Sinopec to buy 9.03% stake in Canada's Syncrude

16:50, April 13, 2010      

Email | Print | Subscribe | Comments | Forum 

American oil company ConocoPhillips will sell its stake in Syncrude, a leading Canadian producer of crude oil from oil sands, to China oil giant Sinopec, according to an announcement by ConocoPhilips on Tuesday morning.

Sinopec subsidiary, Sinopec International Petroleum Exploration and Production Company (SIPC), has reached "definitive agreements" with ConocoPhillips, saying that SIPC will receive 9.03 percent of shares from Syncrude for $4.65 billion.

The transaction is anticipated to be completed in the third quarter this year after obtaining approvals from Canadian and Chinese governments.

''We really appreciate that SIPC has recognized the value of this quality asset, and this is an important step in the 10-billion-divestiture program which we announced last October,'' said Jim Mulva, chairman and chief executive of ConocoPhillips.

Last year, ConocoPhillips stated that it planned to sell $10 billion of assets over two years. It will sell almost half of the assets in 2010 and the remaining half will be sold next year. Part of the proceeds will be used to pay off debts.

Source: Global Times


  • Do you have anything to say?


Special Coverage
  • Premier Wen Jiabao visits Hungary, Britain, Germany
  • From drought to floods
Major headlines
Editor's Pick
  • On Sept. 26, a resident passes by a flower terrace decorated for the coming National Day. (Xinhua/Hang Xingwei)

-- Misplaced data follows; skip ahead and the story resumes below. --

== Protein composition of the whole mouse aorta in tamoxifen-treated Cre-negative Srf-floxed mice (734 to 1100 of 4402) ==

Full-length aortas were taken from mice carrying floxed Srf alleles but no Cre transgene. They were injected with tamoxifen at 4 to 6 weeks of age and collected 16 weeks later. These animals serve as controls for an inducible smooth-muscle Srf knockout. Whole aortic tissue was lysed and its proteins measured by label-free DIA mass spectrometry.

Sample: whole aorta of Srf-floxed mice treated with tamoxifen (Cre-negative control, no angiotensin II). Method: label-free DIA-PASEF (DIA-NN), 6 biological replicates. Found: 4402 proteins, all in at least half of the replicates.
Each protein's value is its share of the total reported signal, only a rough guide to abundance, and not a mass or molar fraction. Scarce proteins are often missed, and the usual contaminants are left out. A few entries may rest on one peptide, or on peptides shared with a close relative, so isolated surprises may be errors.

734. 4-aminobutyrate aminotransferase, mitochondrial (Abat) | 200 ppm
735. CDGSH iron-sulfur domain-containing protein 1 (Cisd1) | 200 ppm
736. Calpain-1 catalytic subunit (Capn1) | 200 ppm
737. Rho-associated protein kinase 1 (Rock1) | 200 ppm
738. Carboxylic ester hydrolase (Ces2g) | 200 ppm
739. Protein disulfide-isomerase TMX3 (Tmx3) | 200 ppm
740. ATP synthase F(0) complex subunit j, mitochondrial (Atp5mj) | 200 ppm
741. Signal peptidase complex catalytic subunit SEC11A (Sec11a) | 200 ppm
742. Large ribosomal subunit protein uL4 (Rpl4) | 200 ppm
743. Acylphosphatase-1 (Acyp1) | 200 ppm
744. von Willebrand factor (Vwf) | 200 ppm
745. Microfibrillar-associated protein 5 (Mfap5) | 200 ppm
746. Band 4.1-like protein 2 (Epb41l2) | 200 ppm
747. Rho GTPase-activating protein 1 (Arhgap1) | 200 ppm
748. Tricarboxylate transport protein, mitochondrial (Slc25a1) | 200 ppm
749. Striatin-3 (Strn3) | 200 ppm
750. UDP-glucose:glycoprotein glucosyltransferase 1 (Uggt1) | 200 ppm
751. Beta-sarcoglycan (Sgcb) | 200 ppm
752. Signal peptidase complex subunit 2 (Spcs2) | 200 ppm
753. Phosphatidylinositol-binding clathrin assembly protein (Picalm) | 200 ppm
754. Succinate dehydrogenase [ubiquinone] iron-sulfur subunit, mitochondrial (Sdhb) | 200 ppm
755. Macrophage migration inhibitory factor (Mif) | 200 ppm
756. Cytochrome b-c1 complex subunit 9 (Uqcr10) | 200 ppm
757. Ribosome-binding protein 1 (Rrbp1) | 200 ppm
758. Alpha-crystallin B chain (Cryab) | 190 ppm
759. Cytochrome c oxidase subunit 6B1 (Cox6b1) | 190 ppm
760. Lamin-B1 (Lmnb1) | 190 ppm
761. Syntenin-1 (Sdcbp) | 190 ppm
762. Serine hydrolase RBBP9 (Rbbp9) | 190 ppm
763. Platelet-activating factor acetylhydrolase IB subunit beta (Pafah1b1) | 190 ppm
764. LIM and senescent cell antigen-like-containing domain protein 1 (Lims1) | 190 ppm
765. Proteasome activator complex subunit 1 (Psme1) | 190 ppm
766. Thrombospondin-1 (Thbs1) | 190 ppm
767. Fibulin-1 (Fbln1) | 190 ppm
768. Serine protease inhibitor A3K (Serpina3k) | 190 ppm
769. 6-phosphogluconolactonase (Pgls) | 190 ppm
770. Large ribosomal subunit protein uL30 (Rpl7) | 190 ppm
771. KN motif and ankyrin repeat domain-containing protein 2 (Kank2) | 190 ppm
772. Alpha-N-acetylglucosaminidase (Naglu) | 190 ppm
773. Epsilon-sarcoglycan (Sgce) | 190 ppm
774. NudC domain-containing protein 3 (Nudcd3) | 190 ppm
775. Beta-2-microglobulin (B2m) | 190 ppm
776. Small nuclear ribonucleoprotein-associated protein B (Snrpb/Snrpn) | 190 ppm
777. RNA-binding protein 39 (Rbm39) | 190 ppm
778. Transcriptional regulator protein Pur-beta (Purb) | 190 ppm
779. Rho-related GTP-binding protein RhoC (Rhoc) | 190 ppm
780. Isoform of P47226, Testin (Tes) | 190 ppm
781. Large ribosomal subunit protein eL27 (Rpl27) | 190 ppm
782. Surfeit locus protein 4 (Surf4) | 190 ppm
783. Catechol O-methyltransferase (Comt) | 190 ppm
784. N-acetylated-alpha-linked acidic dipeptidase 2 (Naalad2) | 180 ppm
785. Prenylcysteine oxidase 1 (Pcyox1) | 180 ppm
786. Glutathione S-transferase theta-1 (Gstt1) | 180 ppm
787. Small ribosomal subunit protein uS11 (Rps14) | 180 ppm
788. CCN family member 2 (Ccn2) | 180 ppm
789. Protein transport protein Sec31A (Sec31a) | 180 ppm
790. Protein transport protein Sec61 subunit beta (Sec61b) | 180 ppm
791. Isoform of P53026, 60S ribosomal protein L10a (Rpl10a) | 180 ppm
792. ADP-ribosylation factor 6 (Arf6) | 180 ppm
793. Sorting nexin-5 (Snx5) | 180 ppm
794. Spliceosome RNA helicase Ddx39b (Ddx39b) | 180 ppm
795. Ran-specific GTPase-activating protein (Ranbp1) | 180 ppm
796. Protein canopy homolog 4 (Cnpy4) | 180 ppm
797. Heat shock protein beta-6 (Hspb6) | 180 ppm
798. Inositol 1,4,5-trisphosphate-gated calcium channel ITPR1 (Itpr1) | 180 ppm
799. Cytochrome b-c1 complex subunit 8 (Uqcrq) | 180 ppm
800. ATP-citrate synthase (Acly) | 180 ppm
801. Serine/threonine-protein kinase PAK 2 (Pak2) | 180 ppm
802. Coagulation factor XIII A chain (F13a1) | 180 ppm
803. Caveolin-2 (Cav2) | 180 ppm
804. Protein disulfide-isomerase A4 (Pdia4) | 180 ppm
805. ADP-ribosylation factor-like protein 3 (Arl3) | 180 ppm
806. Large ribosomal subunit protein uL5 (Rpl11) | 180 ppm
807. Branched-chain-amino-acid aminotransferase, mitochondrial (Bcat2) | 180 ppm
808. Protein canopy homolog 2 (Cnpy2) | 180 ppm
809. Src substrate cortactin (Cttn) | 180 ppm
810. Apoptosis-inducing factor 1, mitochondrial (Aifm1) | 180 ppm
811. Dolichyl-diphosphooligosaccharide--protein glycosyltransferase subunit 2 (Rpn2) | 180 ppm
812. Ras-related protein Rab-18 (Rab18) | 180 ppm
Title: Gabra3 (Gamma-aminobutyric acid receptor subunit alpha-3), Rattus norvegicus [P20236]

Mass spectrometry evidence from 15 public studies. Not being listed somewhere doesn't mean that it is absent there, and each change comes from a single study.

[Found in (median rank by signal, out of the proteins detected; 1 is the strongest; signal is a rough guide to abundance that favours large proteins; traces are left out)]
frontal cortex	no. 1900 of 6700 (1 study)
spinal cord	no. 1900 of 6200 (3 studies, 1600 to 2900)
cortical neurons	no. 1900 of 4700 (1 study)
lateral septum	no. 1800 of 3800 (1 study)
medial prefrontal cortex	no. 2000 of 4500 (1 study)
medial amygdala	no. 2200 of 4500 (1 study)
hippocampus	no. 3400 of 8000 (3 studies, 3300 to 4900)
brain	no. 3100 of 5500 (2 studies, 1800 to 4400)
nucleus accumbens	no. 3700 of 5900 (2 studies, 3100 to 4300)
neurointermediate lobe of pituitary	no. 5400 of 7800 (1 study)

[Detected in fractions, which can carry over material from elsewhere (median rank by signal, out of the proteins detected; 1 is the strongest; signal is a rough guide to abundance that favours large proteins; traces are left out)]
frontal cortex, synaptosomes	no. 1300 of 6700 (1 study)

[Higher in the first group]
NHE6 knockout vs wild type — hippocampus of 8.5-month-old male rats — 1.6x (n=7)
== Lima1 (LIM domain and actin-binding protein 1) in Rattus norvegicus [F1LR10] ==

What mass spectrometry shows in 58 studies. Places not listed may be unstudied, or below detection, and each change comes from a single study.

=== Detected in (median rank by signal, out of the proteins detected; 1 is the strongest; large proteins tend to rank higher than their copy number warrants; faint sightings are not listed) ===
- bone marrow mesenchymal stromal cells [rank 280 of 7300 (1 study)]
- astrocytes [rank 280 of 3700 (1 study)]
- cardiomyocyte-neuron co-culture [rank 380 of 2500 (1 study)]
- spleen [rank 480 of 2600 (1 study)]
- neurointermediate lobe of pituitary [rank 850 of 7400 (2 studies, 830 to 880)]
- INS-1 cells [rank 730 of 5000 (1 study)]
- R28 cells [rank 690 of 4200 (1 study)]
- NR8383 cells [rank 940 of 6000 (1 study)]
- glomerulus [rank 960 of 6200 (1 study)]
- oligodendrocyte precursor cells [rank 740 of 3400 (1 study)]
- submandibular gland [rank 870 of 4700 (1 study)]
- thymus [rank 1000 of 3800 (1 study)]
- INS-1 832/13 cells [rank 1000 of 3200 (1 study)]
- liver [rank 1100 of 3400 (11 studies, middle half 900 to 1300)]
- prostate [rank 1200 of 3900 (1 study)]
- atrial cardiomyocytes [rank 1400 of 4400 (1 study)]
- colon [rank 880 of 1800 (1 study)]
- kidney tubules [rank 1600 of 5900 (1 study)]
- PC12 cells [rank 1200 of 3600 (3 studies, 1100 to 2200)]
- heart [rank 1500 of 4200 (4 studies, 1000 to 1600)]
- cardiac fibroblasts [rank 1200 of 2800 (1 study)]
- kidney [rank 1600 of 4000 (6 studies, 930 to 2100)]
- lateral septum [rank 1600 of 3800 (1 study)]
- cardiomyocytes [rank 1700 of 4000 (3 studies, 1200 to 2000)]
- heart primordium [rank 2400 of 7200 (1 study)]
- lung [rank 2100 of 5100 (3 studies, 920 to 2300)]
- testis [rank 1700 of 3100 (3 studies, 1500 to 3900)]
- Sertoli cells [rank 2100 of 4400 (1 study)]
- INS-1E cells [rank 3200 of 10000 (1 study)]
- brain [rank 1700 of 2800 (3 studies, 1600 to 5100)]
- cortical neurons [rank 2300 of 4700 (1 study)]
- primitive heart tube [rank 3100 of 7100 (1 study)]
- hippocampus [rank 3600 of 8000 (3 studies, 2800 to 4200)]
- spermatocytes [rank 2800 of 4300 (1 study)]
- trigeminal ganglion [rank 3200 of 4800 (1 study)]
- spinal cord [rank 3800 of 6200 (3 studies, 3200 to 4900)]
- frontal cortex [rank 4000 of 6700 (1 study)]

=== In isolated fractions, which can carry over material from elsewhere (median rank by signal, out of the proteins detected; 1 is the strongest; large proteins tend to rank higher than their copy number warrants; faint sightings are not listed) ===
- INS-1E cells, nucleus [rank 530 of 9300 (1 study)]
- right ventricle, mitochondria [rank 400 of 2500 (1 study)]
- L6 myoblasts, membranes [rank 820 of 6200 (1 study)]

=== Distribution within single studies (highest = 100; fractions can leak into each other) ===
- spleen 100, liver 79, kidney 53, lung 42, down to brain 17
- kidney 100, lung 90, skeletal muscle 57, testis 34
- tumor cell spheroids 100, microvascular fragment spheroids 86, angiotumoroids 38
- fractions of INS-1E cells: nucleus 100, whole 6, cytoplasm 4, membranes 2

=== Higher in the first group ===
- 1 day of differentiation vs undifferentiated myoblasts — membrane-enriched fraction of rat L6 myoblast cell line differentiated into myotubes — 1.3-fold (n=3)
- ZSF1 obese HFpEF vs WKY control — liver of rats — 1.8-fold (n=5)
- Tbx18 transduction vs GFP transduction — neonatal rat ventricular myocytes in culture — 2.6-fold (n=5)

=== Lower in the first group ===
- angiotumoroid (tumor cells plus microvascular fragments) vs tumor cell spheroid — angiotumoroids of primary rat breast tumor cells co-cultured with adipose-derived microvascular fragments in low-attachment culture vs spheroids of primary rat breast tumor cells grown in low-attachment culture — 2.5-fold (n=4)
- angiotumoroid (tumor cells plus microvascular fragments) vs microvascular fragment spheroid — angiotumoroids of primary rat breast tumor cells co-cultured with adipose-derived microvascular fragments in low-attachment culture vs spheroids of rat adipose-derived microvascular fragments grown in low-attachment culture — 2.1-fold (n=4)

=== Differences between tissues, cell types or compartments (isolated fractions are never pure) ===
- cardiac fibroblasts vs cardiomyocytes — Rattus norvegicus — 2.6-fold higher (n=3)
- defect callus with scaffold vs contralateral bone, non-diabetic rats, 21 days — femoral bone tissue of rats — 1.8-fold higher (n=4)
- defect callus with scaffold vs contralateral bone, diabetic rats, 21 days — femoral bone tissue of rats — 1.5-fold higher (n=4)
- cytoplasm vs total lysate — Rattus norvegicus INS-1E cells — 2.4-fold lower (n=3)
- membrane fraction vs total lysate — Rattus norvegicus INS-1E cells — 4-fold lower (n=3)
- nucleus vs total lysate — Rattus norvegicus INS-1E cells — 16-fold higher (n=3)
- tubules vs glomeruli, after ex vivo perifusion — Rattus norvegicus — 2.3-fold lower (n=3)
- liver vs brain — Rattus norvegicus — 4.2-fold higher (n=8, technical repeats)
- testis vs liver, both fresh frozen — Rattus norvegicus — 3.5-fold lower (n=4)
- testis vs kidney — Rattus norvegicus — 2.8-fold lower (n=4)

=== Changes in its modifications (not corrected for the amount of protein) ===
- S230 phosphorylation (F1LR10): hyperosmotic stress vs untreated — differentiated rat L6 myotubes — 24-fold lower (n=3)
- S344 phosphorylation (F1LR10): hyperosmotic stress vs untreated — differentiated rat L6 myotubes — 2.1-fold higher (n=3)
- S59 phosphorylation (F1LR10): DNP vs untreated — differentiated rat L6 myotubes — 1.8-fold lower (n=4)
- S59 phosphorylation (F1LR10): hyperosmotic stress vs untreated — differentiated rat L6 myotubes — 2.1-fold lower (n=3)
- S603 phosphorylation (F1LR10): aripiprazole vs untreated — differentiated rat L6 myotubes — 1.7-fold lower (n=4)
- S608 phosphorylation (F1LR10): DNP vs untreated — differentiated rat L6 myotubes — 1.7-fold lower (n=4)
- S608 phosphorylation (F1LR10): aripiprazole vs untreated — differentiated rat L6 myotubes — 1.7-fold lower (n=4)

• The photo, taken on Sept. 26, shows the SWAT team ready for the joint exercise. (Xinhua/Wangkai)
  • Two metro trains in Shanghai collided Tuesday afternoon, and an identified number of passengers were injured in the accident, the Shanghai-based reported. Equipment failures were believed to have caused the crash on the Line 10 subway, Xinhua quoted local subway operator as saying.
  • An employee at a gold store in Yiwu, located in east China's Zhejiang province, shows gold jewelry on Monday.(Xinhua/Zhang Jiancheng)
  • Tourists ride camels near China's largest desert lake Hongjiannao in Yulin, north China's Shaanx Province, Sept. 24, 2011. Hongjiannao is shrinking as a result of climate change and human activities, and may vanish in a few decades. Its lake area, which measured more than 6,700 hectares in 1996, has shrunk to 4,180 hectares. Its water level is declining by 20-30 centimeters annually and its water PH value has risen to 9.0-9.42 from 7.4-7.8. (Xinhua/Liu Yu)
  • Actors perform royal dance at the Gyeongbok Palace in Seoul, Sept. 27, 2011. A ceremony commemorating the 38th South Korea Sightseeing Day was held in Gyeongbok Palace on Tuesday. (Xinhua/He Lulu)
Hot Forum Discussion